Seemingly sliced into the asphalt of a Brooklyn street beneath the Manhattan Bridge is an unexpected glass-filled “tattoo” designed by landscape architect Paula Meijerink, founder of Boston-based WANTED Landscape. Meijerink is among eight landscape architects featured in Material Landscapes, a recently opened exhibition at the Sheldon Art Galleries in St. Louis running through January 21st, 2012. Work from the eight firms including D.I.R.T  studio, dlandstudio, Stoss Landscape Urbanism, Legge Lewis Legge, PEG office, Kaseman Beckman Advanced Strategies, and ESKYIU is presented in photographs and drawings.

Curator Liane Hancock, senior lecturer at Washington University in St. Louis, chose projects ranging from a vertical container garden in Hong Kong to a waterfront in Milwaukee to reflect innovative use of materials in landscape architecture and to advance landscape design in St. Louis in light of major projects such as Citygarden and the redevelopment of the St. Louis Arch grounds.

Photos from the exhibition after the jump.

Graham Selling Books, Still Likes to Party

Midwest
Thursday, December 16, 2010
.

Many have lamented the disappearance of so many architecture book stores in recent years, chief among them the much-missed Prarie Avenue Books in Chicago. The Graham Foundation is doing their part to begin to fill that void by selling a selection of books at their stately home, the Madlener house.

Tonight, the Foundation is hosting a holiday party and book store launch, from 5-8pm. The delightful exhibition, Las Vegas Studio: Images from the Archives of Robert Venturi and Denise Scott-Brown, is also on view. Stop by and stock up. The Graham Foundation, 4 West Burton Place, Chicago.

Memphis Exhibition Honors Paul Revere Williams, Architect to the Stars

Midwest, West
Wednesday, October 20, 2010
.
Marina del Rey Junior High School (David Horan)

Marina del Rey Junior High School (David Horan)

Love Lucy? Lucille Ball, that is. Then you’ll love her architect, too.  Opening on October 22, the Art Museum of the University of Memphis is hosting the first museum exhibition of African-American architect Paul Revere Williams whose work spans the 1920s through the 1960s.

More after the jump.

Irish Eyes Are Designing

International
Tuesday, October 12, 2010
.

Erosion Table by Joseph Walsh (photo: Andrew Bradley)

While it’s doubtful anyone would think of Ireland as a design powerhouse, a new show at the American Irish Historical Society on New York’s Upper East Side suggests the Emerald Isle deserves a second look. Curated by Brian Kennedy, the show includes furniture, ceramics, accessories, jewelery, a wall installation, as well as some models and sketches, and is an engaging crash course in Ireland’s emerging design scene. While there’s no one overriding style, an interest in organic shapes and natural materials is common in much of the work. Read More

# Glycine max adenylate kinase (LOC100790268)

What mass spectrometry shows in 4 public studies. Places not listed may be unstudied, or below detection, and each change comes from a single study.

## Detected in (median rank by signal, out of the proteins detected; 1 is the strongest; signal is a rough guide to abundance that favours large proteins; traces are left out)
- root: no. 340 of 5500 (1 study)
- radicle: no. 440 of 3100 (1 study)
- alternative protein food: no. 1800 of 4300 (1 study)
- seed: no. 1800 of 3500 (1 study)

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Two Routes to Poster Art

East
Wednesday, August 4, 2010
.

John Hassall, No need to ask a P’liceman, 1908, lithograph, London Transport Museum, © TfL from the London Transport Museum Collection

Well, this is embarrassing: the MoMA and the Yale Center for British Art have nearly simultaneously come out with exhibitions on the same subject. In museum-world, isn’t that like two girls showing up to a party in the same dress?

Nevertheless, it’s an interesting enough topic that the repetition hardly matters. The Yale Center’s “Art For All: British Posters For Transport,” on view through August 15, and the MoMA’s “Underground Gallery: London Transport Posters 1920s-1940s,” on view through February 28, 2011, both offer a fascinating look at London’s innovative campaign to bring art into the Underground and create a strong civic identity. Read More

Landscape On The Range

National
Wednesday, April 14, 2010
.

A sketch of Heritage Park in Fort Worth, Texas, by Lawrence Halprin.

I don’t know what y’all are doing on May 6 to 8, but if landscape design tickles your pickle then you might want to hightail it down to the Lone Star State. The Cultural Landscape Foundation has partnered with Preservation Dallas and Historic Fort Worth to bring us Landscapes For Living: Post War Years In Texas, a symposium on modern landscape architecture in Texas at the Dallas Museum of Fine Art. Read More